James is around the midpoint of his radiation treatment now. One day of treatment was missed because the office was closed the day after New Year's (and no one bothered to tell us!), but that gets made up at the end of the schedule. Sort of like being in school and making up snow days in June.
The biggest issue is still that awful congestion, but it's just something he has to go through. Some days are better than others. Yesterday, he was able to come grocery shopping with me, but this morning, he's be choking like a tsunami. Which is enough to make anyone irritable a. Also, at this point, there is also a lot of throat pain. This wasn't totally unexpected, but it's "like swallowing glass." He's had painkillers since the trach surgery, but after a month, he's building a tolerance to them.
Of course, there is still nonsense. Like a rep from the insurance telling the visiting nurse that they'd tried calling us three times about some of the new trach supplies which the doctor ordered last week. They finally reached us today (they were calling the wrong phone number all this time). They don't know what valve they're supposed to send for the trach. Supposedly, they've talked to "four different doctors" and no one seems to know. Well, I can't say I know which four doctors they've spoken to, but if the four doctors (a.k.a. professionals don't know, how the heck would I?
And the radiologist swears that he had this same congestion before he began radiation and that it's not a side effect. Except he didn't have any congestion after the trach surgery. Even when the radiation made his throat swell to only a few millimeters, there was no congestion.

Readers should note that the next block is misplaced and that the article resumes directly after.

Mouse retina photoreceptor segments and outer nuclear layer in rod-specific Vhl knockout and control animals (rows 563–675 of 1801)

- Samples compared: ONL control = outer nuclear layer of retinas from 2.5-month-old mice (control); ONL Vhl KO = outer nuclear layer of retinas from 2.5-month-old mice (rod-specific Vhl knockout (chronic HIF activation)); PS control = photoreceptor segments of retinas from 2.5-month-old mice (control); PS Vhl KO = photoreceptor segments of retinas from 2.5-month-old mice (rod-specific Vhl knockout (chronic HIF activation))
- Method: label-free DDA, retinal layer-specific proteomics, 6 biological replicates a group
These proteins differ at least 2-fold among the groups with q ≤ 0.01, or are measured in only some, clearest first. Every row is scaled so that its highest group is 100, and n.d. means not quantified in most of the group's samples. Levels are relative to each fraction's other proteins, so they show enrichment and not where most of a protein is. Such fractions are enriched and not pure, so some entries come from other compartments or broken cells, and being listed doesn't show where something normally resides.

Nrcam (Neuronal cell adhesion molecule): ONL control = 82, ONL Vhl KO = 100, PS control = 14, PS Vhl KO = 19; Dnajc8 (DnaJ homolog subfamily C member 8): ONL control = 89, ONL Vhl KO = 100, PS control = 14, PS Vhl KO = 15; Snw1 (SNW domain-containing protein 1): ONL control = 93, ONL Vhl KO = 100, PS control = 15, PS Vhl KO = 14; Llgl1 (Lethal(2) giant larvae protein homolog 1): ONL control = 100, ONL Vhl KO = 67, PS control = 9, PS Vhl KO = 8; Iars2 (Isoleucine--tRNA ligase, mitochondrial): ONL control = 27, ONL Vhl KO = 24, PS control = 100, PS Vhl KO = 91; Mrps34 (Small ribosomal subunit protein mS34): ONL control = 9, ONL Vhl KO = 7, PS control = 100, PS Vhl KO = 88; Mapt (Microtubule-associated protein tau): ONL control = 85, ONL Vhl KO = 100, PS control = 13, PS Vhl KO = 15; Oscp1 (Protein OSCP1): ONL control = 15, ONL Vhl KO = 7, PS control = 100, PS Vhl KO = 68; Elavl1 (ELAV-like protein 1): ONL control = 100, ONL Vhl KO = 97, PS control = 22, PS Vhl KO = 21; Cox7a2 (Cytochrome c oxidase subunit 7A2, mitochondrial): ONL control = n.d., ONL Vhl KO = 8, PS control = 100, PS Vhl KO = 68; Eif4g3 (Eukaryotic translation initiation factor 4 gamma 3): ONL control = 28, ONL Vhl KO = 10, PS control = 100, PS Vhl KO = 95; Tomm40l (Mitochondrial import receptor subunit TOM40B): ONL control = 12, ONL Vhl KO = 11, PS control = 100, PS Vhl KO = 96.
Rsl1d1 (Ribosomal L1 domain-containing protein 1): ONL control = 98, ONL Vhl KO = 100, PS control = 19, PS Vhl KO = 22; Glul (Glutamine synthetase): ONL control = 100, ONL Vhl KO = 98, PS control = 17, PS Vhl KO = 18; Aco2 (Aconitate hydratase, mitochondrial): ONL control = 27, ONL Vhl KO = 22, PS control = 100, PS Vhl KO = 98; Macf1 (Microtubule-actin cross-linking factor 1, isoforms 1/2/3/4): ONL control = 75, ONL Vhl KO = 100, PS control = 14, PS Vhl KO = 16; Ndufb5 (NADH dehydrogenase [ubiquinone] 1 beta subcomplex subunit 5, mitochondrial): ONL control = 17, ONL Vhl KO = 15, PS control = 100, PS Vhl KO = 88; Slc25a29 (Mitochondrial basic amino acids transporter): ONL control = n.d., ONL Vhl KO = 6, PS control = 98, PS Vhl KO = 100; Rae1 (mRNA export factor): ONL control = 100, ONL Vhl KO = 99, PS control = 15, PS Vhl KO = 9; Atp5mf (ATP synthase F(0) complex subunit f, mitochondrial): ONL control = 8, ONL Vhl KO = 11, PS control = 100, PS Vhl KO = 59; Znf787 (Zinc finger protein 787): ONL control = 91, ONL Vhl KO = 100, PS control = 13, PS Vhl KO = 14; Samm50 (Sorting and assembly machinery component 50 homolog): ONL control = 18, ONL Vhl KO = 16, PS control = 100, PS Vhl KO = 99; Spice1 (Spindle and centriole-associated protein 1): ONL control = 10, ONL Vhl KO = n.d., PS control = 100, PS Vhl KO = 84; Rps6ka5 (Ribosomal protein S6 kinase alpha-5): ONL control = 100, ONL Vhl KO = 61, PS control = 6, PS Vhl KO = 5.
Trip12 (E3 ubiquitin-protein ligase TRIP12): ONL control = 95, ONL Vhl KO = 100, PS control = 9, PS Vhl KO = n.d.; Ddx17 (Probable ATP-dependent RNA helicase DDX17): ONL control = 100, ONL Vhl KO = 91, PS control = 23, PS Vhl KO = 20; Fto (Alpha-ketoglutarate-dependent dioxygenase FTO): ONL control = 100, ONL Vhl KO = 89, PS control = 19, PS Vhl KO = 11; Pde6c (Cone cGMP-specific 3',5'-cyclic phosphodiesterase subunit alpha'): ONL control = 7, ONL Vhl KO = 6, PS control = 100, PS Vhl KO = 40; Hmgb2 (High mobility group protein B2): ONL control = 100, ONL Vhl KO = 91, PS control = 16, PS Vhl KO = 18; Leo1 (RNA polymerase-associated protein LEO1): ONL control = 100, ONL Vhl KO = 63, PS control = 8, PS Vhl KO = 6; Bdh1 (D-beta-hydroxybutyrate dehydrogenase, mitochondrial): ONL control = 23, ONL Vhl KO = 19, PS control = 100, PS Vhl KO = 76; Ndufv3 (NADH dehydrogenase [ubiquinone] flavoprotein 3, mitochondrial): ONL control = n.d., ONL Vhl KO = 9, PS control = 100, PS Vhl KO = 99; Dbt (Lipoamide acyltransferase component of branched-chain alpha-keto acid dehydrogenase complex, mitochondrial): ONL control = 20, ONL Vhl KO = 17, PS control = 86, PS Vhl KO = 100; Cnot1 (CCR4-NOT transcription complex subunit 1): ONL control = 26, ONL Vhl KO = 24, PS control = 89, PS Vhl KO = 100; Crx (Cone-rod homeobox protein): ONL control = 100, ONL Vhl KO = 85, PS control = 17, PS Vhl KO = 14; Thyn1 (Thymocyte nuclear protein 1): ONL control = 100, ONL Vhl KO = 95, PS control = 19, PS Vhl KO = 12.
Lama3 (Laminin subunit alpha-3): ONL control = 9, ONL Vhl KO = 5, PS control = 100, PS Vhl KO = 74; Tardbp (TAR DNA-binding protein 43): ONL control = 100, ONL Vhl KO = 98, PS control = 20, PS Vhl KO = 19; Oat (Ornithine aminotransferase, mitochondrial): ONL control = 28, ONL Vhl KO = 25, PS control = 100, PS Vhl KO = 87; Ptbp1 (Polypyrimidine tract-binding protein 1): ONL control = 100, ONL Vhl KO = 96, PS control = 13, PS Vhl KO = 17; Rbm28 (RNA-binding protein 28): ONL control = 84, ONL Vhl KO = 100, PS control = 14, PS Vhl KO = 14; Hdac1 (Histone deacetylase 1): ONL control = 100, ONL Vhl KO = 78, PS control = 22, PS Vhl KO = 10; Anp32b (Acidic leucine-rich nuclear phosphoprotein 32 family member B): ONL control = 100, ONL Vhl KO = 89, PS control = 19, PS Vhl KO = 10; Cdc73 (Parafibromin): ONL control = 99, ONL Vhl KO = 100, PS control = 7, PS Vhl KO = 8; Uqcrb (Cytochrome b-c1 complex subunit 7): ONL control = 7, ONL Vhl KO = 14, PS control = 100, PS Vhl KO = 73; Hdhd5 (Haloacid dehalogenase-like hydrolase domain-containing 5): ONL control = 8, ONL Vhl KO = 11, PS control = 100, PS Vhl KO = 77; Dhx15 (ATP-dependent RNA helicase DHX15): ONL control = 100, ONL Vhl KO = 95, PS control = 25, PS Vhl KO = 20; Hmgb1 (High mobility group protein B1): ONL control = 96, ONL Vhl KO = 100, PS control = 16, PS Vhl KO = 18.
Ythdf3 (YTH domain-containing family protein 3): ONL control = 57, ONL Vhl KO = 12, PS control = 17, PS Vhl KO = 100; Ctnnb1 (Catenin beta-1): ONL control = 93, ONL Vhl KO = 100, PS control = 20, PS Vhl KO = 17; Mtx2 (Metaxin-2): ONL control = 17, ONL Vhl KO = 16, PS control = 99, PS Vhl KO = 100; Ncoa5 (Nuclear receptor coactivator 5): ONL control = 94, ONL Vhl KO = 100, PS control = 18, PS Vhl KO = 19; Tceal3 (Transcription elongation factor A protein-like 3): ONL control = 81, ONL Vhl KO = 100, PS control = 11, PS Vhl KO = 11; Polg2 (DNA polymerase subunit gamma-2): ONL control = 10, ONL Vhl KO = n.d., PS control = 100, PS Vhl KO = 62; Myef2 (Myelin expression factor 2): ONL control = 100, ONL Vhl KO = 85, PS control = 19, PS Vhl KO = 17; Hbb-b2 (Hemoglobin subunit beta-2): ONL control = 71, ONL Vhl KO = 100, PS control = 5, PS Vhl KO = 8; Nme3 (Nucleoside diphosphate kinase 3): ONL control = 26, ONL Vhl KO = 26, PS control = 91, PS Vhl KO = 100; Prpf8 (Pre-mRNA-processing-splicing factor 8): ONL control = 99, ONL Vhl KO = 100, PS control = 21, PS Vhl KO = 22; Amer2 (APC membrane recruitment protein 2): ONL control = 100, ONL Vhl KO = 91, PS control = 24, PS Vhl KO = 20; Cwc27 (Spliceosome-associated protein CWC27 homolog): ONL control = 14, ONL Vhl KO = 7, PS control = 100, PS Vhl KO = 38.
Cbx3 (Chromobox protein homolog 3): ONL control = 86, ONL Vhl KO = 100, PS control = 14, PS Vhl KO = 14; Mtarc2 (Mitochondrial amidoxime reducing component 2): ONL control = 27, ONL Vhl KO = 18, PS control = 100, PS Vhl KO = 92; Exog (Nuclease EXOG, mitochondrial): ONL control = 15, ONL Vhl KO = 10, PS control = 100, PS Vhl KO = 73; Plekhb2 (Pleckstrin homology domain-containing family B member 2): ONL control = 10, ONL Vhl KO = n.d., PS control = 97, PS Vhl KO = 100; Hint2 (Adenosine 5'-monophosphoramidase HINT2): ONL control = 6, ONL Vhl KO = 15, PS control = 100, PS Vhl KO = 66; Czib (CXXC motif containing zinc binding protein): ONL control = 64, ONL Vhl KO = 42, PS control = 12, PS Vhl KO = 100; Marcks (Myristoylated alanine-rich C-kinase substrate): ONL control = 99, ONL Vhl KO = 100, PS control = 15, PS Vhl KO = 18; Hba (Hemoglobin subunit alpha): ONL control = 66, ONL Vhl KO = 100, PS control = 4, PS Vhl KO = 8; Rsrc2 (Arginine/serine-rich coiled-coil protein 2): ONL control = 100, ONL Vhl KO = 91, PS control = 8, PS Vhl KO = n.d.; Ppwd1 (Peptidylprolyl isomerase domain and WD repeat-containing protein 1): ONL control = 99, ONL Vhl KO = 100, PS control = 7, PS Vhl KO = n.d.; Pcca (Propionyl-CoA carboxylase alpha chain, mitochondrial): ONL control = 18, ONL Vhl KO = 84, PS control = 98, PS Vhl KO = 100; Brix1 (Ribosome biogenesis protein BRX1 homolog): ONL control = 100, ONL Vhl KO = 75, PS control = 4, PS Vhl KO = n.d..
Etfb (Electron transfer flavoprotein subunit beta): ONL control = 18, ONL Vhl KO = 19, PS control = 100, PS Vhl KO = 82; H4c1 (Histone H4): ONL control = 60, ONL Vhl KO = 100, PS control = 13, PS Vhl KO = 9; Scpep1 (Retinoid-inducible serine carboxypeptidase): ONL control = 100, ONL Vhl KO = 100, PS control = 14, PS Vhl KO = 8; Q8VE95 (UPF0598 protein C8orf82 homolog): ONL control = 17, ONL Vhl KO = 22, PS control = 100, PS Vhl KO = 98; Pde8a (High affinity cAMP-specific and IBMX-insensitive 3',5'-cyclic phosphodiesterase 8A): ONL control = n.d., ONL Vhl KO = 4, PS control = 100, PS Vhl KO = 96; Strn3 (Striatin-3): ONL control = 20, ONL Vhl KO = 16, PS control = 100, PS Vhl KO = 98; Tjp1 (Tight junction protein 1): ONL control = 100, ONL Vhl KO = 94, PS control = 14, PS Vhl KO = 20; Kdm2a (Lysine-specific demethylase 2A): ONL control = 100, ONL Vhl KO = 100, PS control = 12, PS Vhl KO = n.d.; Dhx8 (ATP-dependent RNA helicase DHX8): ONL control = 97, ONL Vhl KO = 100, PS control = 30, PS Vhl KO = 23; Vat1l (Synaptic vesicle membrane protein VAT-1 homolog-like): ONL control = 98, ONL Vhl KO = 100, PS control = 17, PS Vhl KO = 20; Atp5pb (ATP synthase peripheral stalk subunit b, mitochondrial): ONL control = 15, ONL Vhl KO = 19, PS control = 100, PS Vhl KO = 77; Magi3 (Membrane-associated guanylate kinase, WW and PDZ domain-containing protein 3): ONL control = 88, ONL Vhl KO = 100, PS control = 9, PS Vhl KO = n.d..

But, sometimes, you have to nod, smile, and let them say what they want as long as it doesn't actually affect the treatment.
At least another week's worth of treatment is done and we both get two days to recharge. I might spend at least part of it watching DIY videos to figure out what's wrong with the garage door opener!
After last week's drama, we're back to a fairly normal schedule of radiation treatments for James.
Congestion continues to be a problem, though. No matter how much he clears before the appointment, it's the prone position of the treatment table, the mask, and the actual radiation itself trigger a lot of congestion. Yesterday was pretty bad in that respect. The doctors are (finally) looking into something to address that next week.
We were lucky, though, that a new supply of the disposable cannula tubes arrived yesterday. He was down to just two and we weren't sure if the insurance was going to approve a new supply until mi-January.
Last night, the humidifier broke rather spectacularly. It wasn't a really great one to begin with, but a last-minute purchase when he was in recovery from the initial throat surgery which discovered the cancer in the first place. Well, right before I went to bed last night, I refilled it, turned it on, and about ten minutes later, water started pouring out from every opening...including the vents behind the motor! Sleeping without a humidifier last night wasn't exactly ideal, but it was too late to do anything. This morning, I ventured out to Walgreens and got a new (better) one. As those of you who follow me on Facebook know, a rather intense snow squall decided to blow through just as I went out. And Walgreens was all out of large bags. So I ended up having to carry it home, sometimes balancing it on my head (which wasn't as bad...but not as comical...as carrying a large pot of lilies of the valley home from the Schuyler Mansion on a very hot day).